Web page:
Over 1000 attendees at the Trends in Medical Mycology (TIMM) meeting in Lisbon from 63 countries, heard how many serious fungal infections there are estimated to be in Mozambique, Madagascar, Pakistan, Algeria, Venezuela, Serbia, Greece, Portugal and France. Around 390 million people live in these countries and the fungal problems seen in each. vary substantially. Tinea capitis is a big problem in sub-saharan Africa, along with complications of AIDS. In Venezuela, disseminated histoplasmosis, Pneumocystis pneumonia and Candida parapsilosis in bloodstream infections are most problematic. In both Pakistan and Venezuela, the population rate of candidaemia was very high at 21 and 16 per 100,000 respectively. In Greece and France, fungal asthma (ABPA and SAFS) are particularly problematic. In Madagascar, chromoblastomycosis is a particular problem, with an extraordinarily high rate of 14/100,000.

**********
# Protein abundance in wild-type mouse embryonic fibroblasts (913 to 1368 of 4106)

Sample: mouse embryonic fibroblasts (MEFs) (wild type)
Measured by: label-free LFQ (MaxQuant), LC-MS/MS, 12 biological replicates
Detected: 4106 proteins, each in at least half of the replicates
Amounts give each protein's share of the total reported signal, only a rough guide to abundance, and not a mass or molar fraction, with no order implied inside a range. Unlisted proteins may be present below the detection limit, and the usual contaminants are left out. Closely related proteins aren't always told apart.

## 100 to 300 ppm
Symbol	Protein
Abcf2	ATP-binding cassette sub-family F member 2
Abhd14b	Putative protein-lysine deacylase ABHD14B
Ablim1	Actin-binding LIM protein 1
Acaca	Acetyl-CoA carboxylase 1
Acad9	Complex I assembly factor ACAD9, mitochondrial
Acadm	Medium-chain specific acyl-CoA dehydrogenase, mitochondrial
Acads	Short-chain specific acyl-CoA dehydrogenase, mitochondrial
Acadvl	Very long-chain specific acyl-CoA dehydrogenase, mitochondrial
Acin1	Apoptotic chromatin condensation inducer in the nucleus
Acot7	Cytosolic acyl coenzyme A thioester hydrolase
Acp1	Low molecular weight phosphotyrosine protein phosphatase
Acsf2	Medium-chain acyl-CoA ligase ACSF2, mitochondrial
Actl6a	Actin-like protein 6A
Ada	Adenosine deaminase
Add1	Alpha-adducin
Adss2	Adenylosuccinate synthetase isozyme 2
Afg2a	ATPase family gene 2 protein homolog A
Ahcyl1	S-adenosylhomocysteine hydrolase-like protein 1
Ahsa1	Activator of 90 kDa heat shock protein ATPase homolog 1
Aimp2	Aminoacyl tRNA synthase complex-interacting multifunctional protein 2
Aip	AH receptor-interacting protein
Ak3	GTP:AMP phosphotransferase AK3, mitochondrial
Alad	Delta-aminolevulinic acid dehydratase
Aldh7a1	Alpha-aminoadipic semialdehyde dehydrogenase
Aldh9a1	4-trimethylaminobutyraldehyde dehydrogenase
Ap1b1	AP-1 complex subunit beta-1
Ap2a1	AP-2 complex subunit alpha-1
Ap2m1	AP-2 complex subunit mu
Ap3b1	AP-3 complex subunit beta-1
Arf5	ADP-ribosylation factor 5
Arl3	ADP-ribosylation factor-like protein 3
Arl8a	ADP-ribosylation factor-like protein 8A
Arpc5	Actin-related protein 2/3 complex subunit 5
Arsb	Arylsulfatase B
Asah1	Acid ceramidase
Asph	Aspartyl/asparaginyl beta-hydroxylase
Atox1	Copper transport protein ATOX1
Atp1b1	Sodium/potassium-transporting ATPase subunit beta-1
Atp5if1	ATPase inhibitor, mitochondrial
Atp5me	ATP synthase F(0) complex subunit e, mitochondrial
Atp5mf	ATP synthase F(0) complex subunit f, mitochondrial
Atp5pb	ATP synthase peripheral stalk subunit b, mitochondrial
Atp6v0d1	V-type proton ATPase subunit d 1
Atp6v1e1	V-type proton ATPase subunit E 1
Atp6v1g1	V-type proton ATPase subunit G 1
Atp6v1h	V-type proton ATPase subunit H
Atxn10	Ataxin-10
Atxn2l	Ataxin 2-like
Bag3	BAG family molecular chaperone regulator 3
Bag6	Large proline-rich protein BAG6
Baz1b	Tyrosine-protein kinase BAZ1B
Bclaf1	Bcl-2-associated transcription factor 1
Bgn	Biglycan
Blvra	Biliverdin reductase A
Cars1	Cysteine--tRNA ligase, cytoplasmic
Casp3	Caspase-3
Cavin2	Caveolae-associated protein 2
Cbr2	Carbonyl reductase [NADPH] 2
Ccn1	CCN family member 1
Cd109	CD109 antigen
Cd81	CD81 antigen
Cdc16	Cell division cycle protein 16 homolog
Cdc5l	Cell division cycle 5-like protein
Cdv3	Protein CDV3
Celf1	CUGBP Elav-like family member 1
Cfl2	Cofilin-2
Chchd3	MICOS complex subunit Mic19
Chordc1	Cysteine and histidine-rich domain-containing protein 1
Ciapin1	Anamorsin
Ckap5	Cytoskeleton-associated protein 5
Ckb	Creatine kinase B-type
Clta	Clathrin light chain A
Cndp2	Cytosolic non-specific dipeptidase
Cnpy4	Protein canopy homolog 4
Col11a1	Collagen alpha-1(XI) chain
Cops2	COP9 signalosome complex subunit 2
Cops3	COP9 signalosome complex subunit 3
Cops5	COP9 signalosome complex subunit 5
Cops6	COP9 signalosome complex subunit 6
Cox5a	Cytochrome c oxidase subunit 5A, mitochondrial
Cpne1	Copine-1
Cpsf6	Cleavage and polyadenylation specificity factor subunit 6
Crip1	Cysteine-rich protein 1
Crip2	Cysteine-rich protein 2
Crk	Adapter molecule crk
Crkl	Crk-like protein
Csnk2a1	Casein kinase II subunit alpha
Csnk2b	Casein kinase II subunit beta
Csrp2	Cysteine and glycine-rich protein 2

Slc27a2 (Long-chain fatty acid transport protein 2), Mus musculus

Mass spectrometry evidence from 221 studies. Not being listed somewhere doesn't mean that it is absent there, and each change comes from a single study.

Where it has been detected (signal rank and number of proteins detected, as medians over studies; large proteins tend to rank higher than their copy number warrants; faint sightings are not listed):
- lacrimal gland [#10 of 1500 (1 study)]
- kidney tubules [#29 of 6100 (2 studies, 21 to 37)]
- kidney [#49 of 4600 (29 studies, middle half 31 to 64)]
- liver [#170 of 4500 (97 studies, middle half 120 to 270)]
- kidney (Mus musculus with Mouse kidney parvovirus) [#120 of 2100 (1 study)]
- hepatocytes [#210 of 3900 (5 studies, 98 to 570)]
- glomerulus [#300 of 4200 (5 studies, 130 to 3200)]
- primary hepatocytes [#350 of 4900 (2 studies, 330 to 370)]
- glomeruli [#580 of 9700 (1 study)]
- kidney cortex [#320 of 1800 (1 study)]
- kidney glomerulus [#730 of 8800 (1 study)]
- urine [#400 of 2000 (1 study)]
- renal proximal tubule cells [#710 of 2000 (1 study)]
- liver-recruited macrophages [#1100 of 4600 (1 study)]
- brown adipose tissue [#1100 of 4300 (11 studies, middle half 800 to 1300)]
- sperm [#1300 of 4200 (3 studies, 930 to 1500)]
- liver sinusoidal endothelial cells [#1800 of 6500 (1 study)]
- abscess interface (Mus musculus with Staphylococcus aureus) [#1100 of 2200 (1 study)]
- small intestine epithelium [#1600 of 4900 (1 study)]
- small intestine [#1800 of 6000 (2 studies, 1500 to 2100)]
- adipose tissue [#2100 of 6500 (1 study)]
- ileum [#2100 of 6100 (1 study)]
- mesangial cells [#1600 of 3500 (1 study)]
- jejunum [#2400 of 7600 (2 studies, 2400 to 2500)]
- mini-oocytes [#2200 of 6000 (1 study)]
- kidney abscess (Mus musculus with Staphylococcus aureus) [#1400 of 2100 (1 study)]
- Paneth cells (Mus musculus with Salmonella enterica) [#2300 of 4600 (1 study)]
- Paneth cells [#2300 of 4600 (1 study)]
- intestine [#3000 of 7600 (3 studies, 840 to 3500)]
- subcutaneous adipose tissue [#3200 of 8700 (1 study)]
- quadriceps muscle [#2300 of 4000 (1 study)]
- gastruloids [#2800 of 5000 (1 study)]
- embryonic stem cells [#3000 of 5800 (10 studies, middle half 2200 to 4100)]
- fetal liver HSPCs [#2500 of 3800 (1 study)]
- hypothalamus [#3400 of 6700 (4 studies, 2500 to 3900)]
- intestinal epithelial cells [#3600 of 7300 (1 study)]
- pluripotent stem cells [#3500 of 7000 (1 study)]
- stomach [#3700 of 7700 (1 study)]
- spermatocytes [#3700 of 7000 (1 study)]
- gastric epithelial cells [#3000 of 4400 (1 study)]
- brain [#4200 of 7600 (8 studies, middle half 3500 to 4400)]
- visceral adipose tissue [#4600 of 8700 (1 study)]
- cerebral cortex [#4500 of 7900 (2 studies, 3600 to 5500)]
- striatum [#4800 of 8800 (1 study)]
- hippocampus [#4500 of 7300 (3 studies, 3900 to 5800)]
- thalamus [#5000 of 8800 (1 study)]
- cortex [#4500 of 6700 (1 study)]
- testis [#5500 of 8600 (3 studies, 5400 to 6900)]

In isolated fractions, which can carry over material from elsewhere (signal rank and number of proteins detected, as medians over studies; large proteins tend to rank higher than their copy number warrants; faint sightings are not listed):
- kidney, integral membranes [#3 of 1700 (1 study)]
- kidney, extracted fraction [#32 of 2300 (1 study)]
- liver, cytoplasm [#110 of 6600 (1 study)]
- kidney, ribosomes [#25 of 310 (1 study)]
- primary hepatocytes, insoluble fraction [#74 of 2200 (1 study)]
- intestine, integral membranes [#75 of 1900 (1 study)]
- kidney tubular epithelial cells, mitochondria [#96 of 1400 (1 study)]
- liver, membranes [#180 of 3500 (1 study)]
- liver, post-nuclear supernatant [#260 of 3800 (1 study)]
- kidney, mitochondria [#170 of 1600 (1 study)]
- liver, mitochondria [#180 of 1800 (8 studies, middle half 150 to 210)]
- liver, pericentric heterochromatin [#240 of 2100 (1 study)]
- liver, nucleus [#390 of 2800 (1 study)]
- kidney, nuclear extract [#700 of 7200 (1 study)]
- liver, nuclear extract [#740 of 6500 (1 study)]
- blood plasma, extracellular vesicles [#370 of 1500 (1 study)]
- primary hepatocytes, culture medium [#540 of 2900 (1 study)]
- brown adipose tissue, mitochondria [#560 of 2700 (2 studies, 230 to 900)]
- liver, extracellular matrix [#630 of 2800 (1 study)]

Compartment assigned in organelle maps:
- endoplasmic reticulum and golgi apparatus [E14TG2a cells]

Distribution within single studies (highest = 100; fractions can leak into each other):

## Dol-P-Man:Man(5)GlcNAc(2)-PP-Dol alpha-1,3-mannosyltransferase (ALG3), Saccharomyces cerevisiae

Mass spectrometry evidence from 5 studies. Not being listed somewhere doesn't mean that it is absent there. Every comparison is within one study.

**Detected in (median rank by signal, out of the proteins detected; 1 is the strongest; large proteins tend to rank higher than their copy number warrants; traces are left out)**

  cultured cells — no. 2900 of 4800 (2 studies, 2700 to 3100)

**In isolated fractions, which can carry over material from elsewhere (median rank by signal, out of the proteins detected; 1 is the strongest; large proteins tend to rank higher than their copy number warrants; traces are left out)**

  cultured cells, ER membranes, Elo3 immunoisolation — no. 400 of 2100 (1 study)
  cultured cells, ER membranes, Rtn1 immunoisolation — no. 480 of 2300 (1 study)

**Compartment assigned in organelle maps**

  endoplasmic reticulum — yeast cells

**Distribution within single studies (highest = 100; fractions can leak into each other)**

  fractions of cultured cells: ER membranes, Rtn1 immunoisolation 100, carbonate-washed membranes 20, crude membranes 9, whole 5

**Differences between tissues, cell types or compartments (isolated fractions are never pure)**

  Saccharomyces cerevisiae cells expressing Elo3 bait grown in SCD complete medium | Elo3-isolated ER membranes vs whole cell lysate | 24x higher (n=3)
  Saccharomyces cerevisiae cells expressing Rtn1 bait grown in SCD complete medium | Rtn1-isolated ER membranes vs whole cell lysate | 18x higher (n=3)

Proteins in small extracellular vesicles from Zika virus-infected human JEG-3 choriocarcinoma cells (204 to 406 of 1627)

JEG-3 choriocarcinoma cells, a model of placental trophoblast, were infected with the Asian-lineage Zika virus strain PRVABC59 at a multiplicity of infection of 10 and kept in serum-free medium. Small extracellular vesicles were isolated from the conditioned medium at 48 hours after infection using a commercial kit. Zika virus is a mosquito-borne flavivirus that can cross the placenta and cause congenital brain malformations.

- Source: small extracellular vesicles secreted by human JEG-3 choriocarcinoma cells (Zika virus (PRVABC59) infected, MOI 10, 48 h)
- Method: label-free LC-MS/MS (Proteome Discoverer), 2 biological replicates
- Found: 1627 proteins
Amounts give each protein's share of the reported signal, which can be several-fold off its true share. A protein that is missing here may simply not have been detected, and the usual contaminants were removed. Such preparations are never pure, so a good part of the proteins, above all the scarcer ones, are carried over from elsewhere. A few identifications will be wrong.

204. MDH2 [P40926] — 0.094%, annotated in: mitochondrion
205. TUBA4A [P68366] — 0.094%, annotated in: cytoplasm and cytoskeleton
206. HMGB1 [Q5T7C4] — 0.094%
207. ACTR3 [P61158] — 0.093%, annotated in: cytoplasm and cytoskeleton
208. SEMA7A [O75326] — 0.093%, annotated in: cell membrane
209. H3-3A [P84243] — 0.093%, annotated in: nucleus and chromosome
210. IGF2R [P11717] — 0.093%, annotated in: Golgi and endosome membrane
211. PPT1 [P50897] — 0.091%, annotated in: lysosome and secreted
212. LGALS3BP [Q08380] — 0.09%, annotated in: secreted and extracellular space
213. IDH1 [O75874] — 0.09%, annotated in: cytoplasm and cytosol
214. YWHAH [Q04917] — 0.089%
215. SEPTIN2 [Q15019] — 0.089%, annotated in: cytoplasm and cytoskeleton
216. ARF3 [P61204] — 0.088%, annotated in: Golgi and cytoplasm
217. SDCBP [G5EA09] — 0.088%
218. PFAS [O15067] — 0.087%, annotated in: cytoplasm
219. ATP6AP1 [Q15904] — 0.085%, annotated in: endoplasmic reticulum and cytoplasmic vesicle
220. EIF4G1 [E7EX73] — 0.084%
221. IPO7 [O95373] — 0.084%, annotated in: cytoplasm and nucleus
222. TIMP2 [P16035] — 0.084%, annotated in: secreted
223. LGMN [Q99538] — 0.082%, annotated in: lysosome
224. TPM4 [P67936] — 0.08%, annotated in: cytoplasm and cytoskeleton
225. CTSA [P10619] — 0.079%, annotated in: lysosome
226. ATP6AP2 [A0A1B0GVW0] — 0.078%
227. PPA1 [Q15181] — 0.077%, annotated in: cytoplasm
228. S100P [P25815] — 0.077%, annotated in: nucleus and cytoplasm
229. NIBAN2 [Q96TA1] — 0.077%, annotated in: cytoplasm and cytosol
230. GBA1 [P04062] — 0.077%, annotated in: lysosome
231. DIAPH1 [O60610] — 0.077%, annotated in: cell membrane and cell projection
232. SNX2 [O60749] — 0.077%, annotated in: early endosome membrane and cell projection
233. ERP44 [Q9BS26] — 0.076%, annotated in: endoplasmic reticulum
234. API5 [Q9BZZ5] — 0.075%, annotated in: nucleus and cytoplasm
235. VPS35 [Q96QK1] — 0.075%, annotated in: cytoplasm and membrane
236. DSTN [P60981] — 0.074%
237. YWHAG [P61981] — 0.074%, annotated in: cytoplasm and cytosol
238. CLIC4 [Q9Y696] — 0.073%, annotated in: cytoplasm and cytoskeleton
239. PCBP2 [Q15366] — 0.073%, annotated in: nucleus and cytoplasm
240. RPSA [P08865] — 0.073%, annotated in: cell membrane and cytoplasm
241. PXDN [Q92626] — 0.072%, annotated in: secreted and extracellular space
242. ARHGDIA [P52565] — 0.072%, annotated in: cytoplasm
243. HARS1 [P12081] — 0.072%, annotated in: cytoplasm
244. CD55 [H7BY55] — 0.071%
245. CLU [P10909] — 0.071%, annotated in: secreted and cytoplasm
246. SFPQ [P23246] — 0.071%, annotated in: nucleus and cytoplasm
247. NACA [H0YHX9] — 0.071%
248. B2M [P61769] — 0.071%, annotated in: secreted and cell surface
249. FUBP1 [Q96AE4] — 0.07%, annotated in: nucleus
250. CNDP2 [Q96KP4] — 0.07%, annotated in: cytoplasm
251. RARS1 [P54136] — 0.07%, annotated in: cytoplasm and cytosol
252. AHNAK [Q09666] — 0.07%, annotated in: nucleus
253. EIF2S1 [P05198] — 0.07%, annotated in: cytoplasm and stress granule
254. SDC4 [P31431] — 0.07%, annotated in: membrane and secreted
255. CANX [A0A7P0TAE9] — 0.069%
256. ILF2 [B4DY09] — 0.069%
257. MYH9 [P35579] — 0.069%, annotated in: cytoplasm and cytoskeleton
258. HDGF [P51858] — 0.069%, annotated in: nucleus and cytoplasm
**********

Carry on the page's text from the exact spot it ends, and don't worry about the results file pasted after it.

These estimates bring to 5 billion (71% of the global population), the population rates of serious fungal disease done by the LIFE program over the last 3 years. These and other data are summarized by Professor Arunaloke Chakrabarti in his TIMM talk: “Burden of invasive fungal infections in developing countries”. View talk.
Papers describing these estimates are available for 20 countries here.
All the abstracts for these estimates are available on the LIFE website here:
Abstracts can be viewed and downloaded here:
Algeria, France, Greece, Madagascar, Mozambique, Pakistan, Portugal, Serbia and Venezuela.